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Codebreaker’s Short-Attention-Span House Music

Feb. 23, 2011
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Since their 2003 debut, Codebreaker has juggled the conventions of both live and electronic music, playing four-on-the-floor electro-funk at rock shows and dance clubs alike. Released last week, the Milwaukee duo’s latest album, The Space Chase, is their most electronic-minded to date, an homage to the futurist sounds of early French house music and New York disco. This time out the synthesizers are more dominant, and the songs are longer to better let the grooves ride out. Where singer Steven Hawley’s voice was once a focal point of Codebreaker’s songs, it’s now just an occasional accent.

“This album is more instrumental,” Hawley explains. “The last few years I’ve been listening to movie soundtracks, and so I kind of had this desire to hybrid a lot of the atmospheric textures and vibes from those soundtracks and see how it worked in a dance-music context. It just felt adventurous. I was listening to these ’70s and early-’80s science-fiction soundtracks and just thinking to myself, ‘This would be so cool if there was music that had these textures but was also kind of funky.’”

The Space Chase
, then, is the most club-friendly release yet from Hawley and his multi-instrumentalist collaborator Sage Schwarm, though there are reminders throughout of its creators’ roots outside of the dance scene. “It’s a dance record written by people who didn’t grow up on house music, so we inevitably put a different spin on that style,” Hawley says. Nuanced and varied, the arrangements eschew the repetition of more traditionalist techno and instead draw from pop song structures.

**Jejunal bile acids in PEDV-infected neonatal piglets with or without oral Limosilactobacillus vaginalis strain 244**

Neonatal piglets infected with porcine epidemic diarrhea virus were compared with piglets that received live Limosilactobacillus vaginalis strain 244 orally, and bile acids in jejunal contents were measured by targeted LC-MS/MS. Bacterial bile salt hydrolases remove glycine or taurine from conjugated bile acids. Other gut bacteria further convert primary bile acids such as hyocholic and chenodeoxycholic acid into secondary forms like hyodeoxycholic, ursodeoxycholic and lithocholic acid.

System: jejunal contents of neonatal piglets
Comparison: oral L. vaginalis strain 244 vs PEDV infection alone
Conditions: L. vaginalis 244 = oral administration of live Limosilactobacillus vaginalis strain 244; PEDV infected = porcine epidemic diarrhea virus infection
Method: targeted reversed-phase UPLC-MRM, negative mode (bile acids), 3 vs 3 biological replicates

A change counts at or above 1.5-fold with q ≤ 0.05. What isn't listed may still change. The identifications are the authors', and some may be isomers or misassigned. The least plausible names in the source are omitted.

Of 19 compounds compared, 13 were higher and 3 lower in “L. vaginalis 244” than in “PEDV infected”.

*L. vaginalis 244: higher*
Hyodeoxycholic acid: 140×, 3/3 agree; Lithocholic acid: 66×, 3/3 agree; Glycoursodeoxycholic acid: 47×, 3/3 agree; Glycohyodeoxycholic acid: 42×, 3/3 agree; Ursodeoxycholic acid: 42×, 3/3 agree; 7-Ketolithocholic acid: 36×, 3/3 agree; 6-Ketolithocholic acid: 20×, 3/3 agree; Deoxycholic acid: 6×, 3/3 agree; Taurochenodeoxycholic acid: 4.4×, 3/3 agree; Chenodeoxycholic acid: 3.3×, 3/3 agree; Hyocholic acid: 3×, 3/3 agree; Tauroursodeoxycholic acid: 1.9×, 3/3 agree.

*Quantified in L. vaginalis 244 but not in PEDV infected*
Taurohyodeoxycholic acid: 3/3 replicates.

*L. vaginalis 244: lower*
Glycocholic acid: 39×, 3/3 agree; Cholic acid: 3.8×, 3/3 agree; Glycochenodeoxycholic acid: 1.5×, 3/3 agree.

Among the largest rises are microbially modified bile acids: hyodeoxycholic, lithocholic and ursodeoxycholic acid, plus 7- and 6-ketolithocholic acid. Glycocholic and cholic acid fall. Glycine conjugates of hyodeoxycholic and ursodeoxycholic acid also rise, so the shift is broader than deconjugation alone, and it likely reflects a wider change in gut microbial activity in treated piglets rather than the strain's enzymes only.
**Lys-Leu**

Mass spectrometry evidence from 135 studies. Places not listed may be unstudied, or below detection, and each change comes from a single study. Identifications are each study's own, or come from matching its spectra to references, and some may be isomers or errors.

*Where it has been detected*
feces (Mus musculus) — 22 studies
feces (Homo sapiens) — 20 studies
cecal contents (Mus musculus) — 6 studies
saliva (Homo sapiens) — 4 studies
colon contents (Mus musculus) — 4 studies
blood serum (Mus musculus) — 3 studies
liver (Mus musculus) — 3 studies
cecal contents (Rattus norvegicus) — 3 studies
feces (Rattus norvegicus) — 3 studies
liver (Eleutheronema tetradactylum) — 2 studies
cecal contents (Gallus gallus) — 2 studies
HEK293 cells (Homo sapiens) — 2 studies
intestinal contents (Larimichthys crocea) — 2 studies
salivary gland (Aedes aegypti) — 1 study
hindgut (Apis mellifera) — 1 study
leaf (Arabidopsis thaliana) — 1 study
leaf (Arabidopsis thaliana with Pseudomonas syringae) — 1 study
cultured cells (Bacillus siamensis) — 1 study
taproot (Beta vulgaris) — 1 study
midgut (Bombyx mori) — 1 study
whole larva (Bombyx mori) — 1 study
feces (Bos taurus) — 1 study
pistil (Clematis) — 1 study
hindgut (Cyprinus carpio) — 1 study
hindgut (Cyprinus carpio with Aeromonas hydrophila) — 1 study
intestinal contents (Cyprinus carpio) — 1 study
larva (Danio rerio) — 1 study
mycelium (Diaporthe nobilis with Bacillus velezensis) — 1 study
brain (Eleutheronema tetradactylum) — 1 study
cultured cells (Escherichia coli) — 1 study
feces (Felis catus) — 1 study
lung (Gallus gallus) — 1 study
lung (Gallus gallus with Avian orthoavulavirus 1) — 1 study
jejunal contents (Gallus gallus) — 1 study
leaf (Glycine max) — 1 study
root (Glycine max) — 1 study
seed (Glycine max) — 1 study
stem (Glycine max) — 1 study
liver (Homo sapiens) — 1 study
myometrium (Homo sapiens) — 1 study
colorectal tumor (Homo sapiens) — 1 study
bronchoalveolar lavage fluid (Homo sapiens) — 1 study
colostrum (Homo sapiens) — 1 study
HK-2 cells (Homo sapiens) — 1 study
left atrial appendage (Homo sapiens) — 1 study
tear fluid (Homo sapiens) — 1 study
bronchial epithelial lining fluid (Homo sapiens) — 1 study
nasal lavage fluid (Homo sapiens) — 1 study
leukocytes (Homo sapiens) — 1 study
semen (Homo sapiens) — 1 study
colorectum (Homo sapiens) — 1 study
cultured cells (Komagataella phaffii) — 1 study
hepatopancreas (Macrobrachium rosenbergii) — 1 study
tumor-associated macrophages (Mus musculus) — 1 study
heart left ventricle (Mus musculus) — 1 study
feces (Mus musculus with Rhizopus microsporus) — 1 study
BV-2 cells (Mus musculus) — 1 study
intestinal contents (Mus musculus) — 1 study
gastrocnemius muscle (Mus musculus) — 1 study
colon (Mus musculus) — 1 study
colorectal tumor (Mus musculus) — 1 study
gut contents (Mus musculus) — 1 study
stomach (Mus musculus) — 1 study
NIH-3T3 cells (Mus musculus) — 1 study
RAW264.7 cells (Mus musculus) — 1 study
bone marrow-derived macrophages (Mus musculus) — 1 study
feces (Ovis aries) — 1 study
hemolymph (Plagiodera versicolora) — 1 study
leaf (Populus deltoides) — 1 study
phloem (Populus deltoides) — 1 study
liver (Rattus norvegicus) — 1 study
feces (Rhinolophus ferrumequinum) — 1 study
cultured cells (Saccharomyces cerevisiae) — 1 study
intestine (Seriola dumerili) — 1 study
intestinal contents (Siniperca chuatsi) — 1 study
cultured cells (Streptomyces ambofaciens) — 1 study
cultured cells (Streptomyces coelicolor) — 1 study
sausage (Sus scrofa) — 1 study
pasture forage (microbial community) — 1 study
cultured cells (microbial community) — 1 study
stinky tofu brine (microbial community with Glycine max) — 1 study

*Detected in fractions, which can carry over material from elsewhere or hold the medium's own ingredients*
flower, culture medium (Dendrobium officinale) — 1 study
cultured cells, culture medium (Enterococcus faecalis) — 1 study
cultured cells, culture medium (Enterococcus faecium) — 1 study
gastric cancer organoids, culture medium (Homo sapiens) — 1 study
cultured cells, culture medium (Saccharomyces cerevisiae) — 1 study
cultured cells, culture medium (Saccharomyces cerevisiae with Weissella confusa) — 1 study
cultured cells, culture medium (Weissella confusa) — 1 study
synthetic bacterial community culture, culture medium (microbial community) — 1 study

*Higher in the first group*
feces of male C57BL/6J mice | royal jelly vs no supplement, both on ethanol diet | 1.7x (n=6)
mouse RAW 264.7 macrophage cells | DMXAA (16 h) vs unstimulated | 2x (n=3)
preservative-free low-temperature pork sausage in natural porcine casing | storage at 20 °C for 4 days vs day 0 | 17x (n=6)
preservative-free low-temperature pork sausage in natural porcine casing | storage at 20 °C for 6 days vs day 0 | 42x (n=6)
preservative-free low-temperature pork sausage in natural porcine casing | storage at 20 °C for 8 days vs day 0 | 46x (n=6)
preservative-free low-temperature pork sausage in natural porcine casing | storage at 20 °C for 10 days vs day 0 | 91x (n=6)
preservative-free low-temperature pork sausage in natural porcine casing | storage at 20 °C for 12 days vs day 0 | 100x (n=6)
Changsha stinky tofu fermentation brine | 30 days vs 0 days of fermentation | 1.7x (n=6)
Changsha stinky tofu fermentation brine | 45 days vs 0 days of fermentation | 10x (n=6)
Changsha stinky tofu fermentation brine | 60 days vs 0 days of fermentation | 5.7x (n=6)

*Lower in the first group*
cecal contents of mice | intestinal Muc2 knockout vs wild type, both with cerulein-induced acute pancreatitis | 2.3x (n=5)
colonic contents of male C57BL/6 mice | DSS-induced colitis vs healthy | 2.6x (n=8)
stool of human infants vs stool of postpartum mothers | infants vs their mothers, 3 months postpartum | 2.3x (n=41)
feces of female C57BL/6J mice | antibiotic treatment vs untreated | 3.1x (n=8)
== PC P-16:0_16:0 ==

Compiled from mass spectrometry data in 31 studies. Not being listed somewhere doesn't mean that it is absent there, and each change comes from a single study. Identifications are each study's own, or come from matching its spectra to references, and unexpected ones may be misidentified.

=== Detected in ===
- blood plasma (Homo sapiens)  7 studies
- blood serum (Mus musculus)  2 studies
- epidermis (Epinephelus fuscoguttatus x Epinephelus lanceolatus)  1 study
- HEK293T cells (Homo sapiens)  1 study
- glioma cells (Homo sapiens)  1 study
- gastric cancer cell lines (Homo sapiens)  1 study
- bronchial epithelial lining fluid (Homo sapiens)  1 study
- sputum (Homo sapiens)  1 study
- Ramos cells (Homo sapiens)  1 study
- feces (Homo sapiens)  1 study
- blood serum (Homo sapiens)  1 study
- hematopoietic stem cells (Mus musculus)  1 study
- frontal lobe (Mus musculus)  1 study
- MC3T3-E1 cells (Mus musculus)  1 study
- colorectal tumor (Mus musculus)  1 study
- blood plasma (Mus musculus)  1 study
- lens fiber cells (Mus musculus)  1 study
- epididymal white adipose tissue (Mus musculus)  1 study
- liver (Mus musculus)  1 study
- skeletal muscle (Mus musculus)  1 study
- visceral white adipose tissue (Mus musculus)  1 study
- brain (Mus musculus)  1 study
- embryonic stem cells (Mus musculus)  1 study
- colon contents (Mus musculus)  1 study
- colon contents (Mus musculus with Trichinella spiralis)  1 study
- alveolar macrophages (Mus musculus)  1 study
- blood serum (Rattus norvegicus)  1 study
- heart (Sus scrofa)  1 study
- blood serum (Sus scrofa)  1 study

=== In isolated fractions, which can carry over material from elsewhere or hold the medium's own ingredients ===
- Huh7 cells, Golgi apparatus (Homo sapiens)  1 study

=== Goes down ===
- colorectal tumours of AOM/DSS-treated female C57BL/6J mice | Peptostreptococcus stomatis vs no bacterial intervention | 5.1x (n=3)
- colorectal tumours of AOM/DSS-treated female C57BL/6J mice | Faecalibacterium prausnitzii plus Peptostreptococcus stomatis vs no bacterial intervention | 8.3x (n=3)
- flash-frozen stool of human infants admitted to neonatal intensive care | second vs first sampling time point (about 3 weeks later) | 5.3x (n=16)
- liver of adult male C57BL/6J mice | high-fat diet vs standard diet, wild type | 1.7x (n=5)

“I need those kind of arrangements to keep things interesting for me, because I have a short attention span,” Hawley says. “I have ADHD, but I think I harness that in a really positive way when I’m making music, because I feel this need to mix it up. Even though I love house music, so much of it just bores the hell out of me, so we tried to write with that in mind. That was really the main drive for the album: us listening to dance music, and saying to each other, ‘OK, these songs are cool, but I wish they’d do a little bit more of this.’ We ended up playing dance music as we wanted to hear it.”

That’s an approach that might not have gone over so well early in Codebreaker’s run, when some electronic-music purists dismissed the band (as well as the whole dance-punk movement they seemed to be a part of at the time) as a novelty. Seven or eight years later, however, blurring live and electronic music conventions is no longer nearly as contentious, Hawley says.

“I think audiences have grown tremendously more open-minded over the last few years,” Hawley says. “There’s a generation of kids that was raised almost from infancy with the Internet, and I think that changes their perspective. A lot of our fans locally seem to be quite young now, which is great, because they’re a lot more culturally curious. Musical and cultural prejudices have really eased. I think we’re living in a much more highly evolved environment now.”

The Space Chase
is on sale now through Amazon.com and iTunes. Codebreaker will play a local album release show at Mad Planet on Saturday, March 5, which they will follow with a tour and performances at Austin’s South by Southwest music festival.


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